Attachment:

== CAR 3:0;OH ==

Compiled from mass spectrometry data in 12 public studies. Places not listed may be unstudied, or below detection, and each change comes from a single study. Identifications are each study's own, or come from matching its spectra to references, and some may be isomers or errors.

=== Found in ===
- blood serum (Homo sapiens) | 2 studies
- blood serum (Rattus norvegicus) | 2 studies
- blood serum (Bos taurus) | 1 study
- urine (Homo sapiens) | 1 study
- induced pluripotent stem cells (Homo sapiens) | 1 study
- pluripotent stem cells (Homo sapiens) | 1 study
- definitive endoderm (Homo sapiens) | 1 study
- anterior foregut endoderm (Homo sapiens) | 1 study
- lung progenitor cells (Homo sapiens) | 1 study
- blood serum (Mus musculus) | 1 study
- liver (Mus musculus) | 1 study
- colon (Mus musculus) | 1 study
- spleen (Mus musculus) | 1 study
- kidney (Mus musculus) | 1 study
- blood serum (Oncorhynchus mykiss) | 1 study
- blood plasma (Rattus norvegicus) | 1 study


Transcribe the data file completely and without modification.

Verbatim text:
== CAR 3:0;OH ==

Compiled from mass spectrometry data in 12 public studies. Places not listed may be unstudied, or below detection, and each change comes from a single study. Identifications are each study's own, or come from matching its spectra to references, and some may be isomers or errors.

=== Found in ===
- blood serum (Homo sapiens) | 2 studies
- blood serum (Rattus norvegicus) | 2 studies
- blood serum (Bos taurus) | 1 study
- urine (Homo sapiens) | 1 study
- induced pluripotent stem cells (Homo sapiens) | 1 study
- pluripotent stem cells (Homo sapiens) | 1 study
- definitive endoderm (Homo sapiens) | 1 study
- anterior foregut endoderm (Homo sapiens) | 1 study
- lung progenitor cells (Homo sapiens) | 1 study
- blood serum (Mus musculus) | 1 study
- liver (Mus musculus) | 1 study
- colon (Mus musculus) | 1 study
- spleen (Mus musculus) | 1 study
- kidney (Mus musculus) | 1 study
- blood serum (Oncorhynchus mykiss) | 1 study
- blood plasma (Rattus norvegicus) | 1 study